Current exercise levels for children may not combat obesity

Tuesday 14th October, 2008

Obesity is a growing problem among children in the UK but the current advice about the amount of time spent exercising may not be enough to combat the country’s expanding waist-line.

Researchers at the Peninsula Medical School in Plymouth have suggested that moderate exercise for at least one hour per day isn’t enough to overcome child obesity.

Dr Metcalf and his team studied 212 children aged between 5 and 8 across 54 Plymouth schools. The study period lasted for 4 years with researchers monitoring activity levels and BMI (body mass index). Waist size, metabolic health, blood pressure and cholesterol levels were also monitored.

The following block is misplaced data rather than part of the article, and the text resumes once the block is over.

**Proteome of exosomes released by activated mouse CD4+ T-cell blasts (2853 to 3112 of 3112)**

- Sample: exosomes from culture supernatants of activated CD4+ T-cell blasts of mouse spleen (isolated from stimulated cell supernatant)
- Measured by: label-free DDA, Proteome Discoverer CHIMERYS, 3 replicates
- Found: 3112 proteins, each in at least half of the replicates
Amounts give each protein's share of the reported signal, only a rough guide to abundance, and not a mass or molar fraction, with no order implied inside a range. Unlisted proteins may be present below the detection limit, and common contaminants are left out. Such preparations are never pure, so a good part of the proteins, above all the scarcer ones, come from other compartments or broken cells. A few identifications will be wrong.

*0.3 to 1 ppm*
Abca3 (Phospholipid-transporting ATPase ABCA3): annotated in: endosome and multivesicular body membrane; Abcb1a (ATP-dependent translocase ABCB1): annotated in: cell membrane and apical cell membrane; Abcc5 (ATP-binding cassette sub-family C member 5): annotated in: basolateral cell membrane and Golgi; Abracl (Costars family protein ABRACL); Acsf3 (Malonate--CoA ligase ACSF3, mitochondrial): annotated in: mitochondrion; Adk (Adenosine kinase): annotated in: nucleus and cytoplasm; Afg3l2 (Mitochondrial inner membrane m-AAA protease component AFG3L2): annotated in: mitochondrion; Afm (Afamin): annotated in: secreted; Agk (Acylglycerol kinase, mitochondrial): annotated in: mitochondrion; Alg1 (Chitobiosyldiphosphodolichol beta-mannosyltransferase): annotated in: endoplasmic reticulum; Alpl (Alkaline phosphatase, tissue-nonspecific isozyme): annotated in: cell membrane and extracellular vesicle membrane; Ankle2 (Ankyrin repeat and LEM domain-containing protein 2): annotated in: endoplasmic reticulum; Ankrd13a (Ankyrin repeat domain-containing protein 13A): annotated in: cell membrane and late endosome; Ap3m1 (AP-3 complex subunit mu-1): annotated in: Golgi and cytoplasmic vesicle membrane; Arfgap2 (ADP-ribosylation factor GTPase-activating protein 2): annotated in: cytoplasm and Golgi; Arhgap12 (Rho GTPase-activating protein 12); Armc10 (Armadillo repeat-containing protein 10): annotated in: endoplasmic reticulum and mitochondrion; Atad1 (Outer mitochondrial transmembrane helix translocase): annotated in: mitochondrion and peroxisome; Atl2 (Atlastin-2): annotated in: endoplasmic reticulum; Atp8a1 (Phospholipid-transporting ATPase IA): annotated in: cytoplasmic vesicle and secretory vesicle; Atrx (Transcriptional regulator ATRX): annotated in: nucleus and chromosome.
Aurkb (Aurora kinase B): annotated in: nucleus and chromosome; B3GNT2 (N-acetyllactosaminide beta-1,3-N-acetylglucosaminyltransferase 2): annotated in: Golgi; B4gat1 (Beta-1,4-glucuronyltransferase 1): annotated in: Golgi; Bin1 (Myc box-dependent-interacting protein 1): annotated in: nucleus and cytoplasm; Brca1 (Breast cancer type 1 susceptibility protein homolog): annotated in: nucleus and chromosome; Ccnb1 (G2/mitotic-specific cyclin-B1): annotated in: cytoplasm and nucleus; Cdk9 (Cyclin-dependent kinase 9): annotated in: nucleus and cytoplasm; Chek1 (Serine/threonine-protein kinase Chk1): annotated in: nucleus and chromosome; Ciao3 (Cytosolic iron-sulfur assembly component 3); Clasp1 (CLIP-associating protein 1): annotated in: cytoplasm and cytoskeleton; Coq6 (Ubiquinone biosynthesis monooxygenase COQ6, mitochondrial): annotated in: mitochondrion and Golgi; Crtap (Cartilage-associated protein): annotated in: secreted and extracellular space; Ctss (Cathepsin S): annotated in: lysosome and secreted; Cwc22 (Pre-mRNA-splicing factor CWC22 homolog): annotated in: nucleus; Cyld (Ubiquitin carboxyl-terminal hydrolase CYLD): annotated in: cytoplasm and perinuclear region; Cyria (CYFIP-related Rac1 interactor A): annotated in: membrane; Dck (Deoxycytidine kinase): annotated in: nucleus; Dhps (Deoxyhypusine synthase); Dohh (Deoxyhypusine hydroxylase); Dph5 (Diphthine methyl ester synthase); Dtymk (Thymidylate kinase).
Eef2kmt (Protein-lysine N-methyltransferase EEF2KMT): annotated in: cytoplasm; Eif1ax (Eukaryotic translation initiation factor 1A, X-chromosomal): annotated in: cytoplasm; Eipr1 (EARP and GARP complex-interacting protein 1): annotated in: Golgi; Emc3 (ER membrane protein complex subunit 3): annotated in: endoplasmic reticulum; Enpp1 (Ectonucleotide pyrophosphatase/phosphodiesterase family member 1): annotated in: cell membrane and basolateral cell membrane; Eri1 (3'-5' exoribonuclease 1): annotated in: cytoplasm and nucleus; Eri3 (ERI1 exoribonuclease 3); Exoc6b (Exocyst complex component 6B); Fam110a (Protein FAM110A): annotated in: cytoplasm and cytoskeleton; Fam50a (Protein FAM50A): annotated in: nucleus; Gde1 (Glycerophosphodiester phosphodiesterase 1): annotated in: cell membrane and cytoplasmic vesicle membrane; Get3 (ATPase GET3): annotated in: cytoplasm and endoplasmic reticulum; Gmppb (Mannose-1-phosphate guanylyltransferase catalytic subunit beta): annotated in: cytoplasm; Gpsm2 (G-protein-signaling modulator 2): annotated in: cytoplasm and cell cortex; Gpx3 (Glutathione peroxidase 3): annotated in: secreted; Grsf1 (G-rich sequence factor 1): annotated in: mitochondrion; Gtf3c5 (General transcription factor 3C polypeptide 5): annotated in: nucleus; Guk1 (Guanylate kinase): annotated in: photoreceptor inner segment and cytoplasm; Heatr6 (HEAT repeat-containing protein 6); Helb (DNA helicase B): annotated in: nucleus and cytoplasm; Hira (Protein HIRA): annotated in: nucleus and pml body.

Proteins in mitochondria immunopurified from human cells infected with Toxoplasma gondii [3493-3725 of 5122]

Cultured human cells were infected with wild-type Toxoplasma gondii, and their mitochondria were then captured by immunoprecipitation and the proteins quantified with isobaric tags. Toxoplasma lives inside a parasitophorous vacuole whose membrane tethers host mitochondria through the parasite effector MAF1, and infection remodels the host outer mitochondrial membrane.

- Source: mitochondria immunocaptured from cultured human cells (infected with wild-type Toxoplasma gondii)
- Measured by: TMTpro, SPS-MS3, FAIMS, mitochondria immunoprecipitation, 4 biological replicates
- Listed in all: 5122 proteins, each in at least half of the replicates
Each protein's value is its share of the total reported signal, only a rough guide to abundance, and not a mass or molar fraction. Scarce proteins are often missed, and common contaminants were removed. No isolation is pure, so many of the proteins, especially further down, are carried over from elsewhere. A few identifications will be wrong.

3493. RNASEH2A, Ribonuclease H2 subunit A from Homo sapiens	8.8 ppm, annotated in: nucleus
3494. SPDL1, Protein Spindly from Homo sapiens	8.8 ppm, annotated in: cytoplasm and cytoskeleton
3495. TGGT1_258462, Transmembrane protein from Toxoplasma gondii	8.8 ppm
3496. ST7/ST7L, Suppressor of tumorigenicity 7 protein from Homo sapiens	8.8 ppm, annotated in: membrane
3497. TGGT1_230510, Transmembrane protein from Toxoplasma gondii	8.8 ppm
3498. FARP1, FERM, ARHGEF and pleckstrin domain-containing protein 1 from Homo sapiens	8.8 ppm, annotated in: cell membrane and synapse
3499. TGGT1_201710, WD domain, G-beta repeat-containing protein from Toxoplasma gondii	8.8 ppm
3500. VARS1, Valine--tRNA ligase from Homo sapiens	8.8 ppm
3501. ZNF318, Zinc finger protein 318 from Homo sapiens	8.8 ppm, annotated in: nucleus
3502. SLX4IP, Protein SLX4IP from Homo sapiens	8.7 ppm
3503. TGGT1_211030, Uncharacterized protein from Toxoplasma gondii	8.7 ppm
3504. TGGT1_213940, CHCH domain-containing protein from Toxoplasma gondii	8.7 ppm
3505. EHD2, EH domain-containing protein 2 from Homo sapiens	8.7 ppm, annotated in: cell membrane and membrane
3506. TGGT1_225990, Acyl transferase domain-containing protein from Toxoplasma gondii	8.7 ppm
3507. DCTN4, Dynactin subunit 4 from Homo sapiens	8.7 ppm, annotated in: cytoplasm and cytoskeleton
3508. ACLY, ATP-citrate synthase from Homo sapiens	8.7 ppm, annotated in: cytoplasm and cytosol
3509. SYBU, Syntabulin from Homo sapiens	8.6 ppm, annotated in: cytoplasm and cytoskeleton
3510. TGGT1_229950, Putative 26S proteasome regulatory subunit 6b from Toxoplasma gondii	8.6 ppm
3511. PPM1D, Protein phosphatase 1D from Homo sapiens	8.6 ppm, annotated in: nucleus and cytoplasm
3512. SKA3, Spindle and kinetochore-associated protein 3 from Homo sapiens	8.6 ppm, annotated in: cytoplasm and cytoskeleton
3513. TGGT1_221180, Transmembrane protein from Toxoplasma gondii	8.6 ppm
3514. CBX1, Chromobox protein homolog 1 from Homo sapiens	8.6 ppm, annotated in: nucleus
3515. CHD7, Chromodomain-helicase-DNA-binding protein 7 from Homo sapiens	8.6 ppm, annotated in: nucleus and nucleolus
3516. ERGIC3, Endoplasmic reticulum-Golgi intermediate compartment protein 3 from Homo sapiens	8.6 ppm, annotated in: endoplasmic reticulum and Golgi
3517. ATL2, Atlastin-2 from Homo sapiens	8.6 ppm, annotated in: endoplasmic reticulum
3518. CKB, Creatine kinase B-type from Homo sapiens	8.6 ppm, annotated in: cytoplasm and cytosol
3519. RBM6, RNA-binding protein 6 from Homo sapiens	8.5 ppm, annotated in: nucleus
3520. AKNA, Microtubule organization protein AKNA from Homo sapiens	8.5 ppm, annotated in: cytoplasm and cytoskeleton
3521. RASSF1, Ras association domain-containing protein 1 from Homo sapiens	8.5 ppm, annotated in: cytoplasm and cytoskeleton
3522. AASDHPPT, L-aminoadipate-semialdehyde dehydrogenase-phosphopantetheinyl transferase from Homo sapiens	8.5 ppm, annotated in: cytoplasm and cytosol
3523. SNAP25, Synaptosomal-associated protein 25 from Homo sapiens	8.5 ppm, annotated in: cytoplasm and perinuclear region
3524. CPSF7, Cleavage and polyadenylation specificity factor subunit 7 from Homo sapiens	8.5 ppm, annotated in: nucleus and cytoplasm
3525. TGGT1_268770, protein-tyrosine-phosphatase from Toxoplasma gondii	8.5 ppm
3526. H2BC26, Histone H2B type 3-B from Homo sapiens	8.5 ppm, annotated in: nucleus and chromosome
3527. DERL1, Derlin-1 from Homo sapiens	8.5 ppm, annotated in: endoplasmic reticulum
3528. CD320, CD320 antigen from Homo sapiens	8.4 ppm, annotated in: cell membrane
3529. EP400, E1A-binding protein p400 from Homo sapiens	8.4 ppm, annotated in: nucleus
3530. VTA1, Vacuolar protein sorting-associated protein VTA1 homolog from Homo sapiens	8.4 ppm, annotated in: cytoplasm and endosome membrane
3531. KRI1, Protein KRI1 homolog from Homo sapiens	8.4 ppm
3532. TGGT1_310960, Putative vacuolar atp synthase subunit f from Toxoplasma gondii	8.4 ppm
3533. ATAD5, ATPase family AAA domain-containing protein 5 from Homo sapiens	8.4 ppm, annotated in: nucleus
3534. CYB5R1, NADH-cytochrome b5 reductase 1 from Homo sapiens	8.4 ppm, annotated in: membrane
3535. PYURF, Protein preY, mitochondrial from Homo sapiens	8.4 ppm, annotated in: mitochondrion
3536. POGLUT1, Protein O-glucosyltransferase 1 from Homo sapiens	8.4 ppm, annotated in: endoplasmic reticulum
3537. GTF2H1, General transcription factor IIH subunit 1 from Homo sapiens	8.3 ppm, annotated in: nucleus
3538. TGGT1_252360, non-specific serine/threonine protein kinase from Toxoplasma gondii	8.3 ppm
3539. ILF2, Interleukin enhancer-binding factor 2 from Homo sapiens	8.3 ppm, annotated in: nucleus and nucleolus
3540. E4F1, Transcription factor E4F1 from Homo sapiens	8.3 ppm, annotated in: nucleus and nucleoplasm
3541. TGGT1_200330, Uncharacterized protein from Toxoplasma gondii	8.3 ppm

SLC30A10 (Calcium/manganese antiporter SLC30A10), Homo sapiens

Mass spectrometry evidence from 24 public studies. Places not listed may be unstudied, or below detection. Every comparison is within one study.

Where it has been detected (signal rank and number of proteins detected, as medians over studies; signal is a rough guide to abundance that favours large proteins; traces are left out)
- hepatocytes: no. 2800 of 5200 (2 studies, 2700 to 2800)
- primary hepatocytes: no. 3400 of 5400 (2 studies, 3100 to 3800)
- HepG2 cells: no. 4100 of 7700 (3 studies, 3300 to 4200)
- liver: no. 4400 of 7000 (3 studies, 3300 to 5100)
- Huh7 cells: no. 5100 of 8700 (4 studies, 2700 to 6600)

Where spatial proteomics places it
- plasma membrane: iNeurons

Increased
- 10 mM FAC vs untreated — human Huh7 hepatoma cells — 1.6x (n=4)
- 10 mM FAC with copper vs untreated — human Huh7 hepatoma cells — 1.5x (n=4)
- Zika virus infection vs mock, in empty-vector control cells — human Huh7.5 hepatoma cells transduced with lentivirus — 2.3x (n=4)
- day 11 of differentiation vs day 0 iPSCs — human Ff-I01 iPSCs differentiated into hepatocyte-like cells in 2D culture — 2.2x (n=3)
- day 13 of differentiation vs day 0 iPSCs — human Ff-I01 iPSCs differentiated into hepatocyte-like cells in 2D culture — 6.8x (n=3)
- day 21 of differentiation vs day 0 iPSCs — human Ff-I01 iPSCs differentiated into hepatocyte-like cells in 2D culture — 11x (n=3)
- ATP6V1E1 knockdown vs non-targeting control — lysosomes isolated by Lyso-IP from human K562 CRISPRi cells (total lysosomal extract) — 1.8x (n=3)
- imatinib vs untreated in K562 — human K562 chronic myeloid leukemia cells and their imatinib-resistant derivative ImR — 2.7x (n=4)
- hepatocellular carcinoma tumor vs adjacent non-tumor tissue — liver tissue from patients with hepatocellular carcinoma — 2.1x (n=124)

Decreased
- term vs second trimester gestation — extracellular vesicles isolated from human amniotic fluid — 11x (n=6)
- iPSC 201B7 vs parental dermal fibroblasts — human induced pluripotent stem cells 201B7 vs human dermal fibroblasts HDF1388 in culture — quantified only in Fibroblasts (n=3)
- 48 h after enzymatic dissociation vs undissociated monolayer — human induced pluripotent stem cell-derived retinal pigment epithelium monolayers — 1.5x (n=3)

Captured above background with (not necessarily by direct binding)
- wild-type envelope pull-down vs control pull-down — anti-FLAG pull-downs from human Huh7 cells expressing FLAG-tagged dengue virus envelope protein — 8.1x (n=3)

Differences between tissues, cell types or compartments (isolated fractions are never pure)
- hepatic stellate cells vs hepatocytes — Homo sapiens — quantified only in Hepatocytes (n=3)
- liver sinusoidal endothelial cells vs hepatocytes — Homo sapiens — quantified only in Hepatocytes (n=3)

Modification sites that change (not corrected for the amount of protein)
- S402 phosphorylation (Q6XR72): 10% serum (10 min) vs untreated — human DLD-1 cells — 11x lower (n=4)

Results showed that 11% of girls and 42% of boys were exercising for at least one hour per day. Physical activity levels varied with some children only managing 10 minutes of moderate activity while others exercised for over 90 minutes per day.

Dr Metcalf’s study found that exercise alone had no significant effect on controlling weight among the children. Those who carried out some exercise and met the recommended one hour per day level had, on average, lower cholesterol, blood pressure and insulin resistance.

“We are keen to stress that children should be encouraged to be active, because our study showed that regular exercise improved metabolic health even without improving body mass index,” said lead researcher Dr Brad Metcalf.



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